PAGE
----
How To Create A Cluster Testbed Using CentOS 5 Virtualization And iSCSI - Page 3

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Submitted by xwangbu (Contact Author) (Forums) on Thu, 2008-07-17 04:16. ::

E. iSCSI

iSCSI is a Storage Area Network protocol allowing shared storage going through an exising network infrastructure. In my setup, I used iscsitarget from http://iscsitarget.sourceforge.net.

 

1. iSCSI server installation and configuration

1.a compiling the iscsi application tarball

This needs to be done on the physical host.

  • Get the tarball from SourceForge and put it in /usr/local/src.
  • cd to /usr/local/src:

    cd /usr/local/src

  • Then extract the files:

    tar xvf iscsitarget-0.4.16.tar.gz
    cd iscsitarget-0.4.16

  • Then run:

    make
    make install

1.b configuration needed

This is my ietd.conf configuration defining the "LUNs" to be allocated to the guests from the physical host's disks:

#/etc/ietd.conf
# NOTE: the config files has more entries than what i'm showing here.
# but i've commented out the original entries and made the following
Target iqn.2008-07.NODE00:LUN01.NODE00
   MaxConnections         2
   Lun 1 Path=/dev/Virtual00VG/lvLUN01,Type=fileio
   Alias LUN01
Target iqn.2008-07.NODE00:LUN02.NODE00
   MaxConnections         2
   Lun 2 Path=/dev/Virtual00VG/lvLUN02,Type=fileio
   Alias LUN02
# end of ietd.conf

In my physical host system, I have created two logical volumes 50G each in size. You can also use files or disk partitions, just change the Path entries in the ietd.conf file.

1.c ACL

iscsitarget has /etc/initiators.allow and /etc/initiators.deny that work like hosts.allow and hosts.deny. In my setup, I will allow node01 and node02 to access the two LUNs defined in ietd.conf.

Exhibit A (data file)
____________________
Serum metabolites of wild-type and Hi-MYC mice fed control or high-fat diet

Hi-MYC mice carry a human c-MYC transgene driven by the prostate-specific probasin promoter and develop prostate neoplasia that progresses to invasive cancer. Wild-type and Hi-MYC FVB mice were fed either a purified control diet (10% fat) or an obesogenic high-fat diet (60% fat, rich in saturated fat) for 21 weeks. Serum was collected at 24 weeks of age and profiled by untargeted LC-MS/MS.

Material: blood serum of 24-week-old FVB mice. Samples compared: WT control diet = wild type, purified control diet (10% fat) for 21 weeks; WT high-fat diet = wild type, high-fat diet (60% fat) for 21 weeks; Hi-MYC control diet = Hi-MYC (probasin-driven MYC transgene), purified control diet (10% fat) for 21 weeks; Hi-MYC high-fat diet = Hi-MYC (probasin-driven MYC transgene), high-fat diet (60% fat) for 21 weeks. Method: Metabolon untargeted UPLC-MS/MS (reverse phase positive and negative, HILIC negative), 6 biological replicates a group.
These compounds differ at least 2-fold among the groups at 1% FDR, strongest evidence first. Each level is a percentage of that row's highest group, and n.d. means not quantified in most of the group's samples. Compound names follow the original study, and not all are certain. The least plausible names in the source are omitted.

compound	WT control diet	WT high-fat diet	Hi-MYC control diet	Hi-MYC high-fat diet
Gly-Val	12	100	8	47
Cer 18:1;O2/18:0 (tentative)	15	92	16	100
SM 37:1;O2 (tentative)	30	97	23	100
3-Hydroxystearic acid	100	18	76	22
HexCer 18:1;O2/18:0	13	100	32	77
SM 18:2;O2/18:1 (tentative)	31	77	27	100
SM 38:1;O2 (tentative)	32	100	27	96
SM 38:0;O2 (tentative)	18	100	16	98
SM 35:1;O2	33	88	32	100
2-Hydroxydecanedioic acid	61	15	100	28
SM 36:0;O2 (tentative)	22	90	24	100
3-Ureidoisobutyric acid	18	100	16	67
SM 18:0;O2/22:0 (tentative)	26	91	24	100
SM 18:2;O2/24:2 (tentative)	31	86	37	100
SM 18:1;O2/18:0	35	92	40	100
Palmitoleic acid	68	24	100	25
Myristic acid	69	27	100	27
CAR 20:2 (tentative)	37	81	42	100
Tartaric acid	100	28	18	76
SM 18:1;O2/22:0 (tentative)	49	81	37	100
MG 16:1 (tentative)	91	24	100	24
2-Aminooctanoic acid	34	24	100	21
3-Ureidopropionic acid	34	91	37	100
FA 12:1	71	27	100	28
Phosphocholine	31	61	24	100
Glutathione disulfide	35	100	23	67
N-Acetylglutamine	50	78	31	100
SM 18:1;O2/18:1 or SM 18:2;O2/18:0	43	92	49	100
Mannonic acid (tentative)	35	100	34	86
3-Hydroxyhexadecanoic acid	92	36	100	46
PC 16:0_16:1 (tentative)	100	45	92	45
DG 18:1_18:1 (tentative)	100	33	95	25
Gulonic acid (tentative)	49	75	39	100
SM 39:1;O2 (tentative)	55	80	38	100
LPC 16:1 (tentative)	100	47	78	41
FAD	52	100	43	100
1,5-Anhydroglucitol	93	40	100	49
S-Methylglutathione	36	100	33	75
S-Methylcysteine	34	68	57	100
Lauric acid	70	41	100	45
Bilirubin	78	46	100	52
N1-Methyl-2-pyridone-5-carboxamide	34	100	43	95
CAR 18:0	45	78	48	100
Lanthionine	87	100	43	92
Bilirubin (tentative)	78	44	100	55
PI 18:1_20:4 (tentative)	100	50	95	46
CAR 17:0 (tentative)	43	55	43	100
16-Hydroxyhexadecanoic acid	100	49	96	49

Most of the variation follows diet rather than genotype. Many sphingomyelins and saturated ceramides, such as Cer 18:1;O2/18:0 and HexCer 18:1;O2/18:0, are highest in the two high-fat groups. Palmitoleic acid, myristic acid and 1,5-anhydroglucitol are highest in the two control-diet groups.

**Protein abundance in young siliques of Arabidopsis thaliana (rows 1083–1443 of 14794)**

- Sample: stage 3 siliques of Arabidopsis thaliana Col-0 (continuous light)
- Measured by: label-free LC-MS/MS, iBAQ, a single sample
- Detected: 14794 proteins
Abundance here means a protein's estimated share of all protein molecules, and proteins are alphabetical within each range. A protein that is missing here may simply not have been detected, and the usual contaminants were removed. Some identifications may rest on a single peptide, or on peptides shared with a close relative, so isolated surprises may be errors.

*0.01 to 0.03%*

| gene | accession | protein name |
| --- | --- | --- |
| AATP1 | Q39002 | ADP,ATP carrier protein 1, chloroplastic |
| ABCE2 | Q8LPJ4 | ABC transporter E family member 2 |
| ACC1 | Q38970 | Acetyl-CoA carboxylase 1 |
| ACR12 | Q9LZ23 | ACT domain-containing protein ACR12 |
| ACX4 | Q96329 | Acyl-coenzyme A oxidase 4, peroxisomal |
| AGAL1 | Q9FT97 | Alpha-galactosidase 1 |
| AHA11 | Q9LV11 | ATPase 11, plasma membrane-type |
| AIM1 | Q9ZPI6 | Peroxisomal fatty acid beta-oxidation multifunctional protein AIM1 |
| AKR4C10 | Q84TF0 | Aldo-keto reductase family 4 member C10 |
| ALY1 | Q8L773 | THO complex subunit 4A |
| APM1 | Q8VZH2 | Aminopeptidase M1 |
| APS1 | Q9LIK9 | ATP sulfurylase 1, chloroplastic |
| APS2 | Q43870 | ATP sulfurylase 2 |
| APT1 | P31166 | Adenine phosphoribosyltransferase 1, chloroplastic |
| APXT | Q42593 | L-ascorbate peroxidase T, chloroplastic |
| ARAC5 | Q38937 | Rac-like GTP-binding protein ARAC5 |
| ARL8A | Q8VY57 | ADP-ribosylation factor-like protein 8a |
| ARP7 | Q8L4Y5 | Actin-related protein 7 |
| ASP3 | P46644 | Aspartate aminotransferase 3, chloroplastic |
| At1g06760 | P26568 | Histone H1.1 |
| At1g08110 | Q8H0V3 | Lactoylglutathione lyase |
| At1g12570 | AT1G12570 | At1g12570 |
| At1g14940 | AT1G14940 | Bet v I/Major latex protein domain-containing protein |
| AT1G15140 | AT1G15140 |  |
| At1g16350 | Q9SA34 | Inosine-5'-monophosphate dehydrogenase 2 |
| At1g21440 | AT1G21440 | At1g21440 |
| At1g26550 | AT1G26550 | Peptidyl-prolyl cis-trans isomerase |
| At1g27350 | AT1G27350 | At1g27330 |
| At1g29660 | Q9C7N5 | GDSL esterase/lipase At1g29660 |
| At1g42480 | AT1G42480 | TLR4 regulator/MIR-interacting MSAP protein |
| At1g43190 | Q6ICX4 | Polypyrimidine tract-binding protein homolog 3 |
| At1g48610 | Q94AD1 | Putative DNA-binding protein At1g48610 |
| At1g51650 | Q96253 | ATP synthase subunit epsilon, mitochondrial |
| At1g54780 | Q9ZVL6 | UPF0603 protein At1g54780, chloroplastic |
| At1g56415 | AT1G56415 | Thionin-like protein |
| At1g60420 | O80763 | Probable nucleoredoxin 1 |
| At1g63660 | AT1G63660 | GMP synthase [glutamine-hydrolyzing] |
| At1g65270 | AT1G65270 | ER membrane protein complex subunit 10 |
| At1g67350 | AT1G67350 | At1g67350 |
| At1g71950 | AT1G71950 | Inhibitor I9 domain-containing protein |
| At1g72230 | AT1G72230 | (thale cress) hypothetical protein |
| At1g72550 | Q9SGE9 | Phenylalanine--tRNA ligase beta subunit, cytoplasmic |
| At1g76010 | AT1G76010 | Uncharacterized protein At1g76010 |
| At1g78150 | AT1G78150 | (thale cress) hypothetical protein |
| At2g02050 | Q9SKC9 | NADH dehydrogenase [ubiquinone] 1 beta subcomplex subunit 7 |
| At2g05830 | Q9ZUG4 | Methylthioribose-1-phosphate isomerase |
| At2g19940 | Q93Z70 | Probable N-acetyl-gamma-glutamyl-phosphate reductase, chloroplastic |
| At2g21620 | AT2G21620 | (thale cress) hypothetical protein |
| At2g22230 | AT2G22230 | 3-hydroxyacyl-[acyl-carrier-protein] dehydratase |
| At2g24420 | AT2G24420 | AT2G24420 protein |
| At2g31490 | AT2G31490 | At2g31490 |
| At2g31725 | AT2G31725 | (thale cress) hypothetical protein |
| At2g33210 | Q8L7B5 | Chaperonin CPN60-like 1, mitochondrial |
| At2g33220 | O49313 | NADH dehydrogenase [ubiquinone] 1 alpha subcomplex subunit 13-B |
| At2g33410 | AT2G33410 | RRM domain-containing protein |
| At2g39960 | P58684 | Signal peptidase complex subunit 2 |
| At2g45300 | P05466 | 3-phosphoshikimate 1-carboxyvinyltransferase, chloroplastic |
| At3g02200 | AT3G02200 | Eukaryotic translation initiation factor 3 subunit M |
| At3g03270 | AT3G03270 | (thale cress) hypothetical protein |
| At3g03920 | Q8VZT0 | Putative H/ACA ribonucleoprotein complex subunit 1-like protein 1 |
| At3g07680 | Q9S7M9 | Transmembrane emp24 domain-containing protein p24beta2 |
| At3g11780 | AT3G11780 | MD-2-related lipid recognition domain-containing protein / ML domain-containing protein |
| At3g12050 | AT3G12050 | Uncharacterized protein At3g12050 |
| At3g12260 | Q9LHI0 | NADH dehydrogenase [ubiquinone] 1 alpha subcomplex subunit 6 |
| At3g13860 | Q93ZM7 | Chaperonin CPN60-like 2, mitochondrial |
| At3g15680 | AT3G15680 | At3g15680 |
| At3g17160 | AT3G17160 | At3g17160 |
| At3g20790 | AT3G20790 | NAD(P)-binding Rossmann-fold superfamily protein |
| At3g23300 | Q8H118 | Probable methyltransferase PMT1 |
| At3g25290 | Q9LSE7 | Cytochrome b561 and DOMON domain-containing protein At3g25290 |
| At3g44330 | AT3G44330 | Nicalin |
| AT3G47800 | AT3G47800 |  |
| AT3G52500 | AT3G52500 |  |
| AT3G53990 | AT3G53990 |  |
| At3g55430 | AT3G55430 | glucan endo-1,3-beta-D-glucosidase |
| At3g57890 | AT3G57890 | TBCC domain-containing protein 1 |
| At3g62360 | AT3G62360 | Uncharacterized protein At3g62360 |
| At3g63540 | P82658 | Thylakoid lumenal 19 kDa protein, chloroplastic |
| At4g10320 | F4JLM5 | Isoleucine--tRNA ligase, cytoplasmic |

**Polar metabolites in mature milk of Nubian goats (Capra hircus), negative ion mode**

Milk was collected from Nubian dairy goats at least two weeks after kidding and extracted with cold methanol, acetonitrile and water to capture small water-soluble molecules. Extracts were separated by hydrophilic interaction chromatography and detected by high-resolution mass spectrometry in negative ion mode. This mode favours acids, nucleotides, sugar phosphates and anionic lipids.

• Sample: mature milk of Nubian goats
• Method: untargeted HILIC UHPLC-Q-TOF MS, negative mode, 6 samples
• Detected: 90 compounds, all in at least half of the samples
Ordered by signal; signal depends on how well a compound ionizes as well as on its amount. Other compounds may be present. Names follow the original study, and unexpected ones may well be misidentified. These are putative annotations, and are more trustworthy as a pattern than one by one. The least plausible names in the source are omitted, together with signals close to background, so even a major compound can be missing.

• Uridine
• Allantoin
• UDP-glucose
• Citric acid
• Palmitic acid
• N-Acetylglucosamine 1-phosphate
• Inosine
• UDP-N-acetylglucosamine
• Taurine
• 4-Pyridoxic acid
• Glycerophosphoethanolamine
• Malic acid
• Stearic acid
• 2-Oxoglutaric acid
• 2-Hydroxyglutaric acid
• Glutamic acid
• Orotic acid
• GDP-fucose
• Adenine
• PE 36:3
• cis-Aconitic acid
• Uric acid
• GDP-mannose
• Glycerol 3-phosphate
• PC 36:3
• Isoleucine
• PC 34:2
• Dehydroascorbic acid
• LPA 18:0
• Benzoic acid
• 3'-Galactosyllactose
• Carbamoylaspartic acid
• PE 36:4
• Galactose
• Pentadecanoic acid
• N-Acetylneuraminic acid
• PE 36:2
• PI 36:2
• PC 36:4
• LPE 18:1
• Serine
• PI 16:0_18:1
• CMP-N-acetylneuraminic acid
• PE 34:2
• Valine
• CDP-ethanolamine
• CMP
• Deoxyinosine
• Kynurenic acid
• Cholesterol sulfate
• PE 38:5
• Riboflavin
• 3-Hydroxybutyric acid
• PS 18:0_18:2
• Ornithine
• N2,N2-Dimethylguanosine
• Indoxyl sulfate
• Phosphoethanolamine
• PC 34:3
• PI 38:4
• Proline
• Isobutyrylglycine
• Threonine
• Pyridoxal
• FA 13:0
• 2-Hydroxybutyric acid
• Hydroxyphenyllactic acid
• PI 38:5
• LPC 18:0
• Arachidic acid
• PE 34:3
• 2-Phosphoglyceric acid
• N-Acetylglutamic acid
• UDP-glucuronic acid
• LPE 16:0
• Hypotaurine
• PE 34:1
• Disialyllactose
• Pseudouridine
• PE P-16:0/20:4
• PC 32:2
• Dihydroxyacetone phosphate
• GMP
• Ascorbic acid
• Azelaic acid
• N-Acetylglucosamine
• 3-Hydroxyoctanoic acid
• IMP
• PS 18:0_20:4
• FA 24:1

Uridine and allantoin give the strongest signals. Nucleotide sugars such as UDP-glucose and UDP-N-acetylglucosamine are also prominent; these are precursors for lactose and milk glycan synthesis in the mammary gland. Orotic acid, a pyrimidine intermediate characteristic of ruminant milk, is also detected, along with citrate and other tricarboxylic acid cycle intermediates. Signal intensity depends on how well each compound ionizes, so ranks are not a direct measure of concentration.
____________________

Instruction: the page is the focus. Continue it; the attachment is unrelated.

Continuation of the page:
#/etc/initiators.allow
#this should correspond to the definition in your /etc/ietd.conf
iqn.2008-07.NODE00:LUN01.NODE00 192.168.100.10, 192.168.100.20
iqn.2008-07.NODE00:LUN02.NODE00 192.168.100.10, 192.168.100.20
# endof initiators.allow
  • Start the iscsi-target service:

    service iscsi-target start

  • and make sure it starts during bootup:

    chkconfig --add iscsi-target
    chkconfig iscsi-target on
    chkconfig --list iscsi-target

    iscsi-target 0:off 1:off 2:on 3:on 4:on 5:on 6:off

 

2 Client Side

The package iscsi-initiator-utils-6.2.0.865-0.8.el5 should already be installed (as it is included in the kickstart file above).

2.a configuration

  • Edit the file /etc/iscsi/initiatorname.iscsi to define the targets.
  • My /etc/iscsi/initiatorname.iscsi is as follows:
    #/etc/iscsi/initiatorname.iscsi
    InitiatorName=iqn.2008-07.NODE00:LUN01.NODE00
    InitiatorName=iqn.2008-07.NODE00:LUN02.NODE00
    # end of #/etc/iscsi/initiatorname.iscsi
    
  • Run iscsid service and try to discover the LUNs:

    service iscsid start

    Turning off network shutdown. Starting iSCSI daemon: [ OK ]

    iscsiadm -m discovery -t st -p node00

    192.168.222.1:3260,1 iqn.2008-07.NODE00:LUN01.NODE00
    192.168.222.1:3260,1 iqn.2008-07.NODE00:LUN02.NODE00

  • Then start the iscsi service. You'll then see the LUN definitions created earlier:

    service iscsi start

    will then show the following:

    	iscsid (pid 964 963) is running...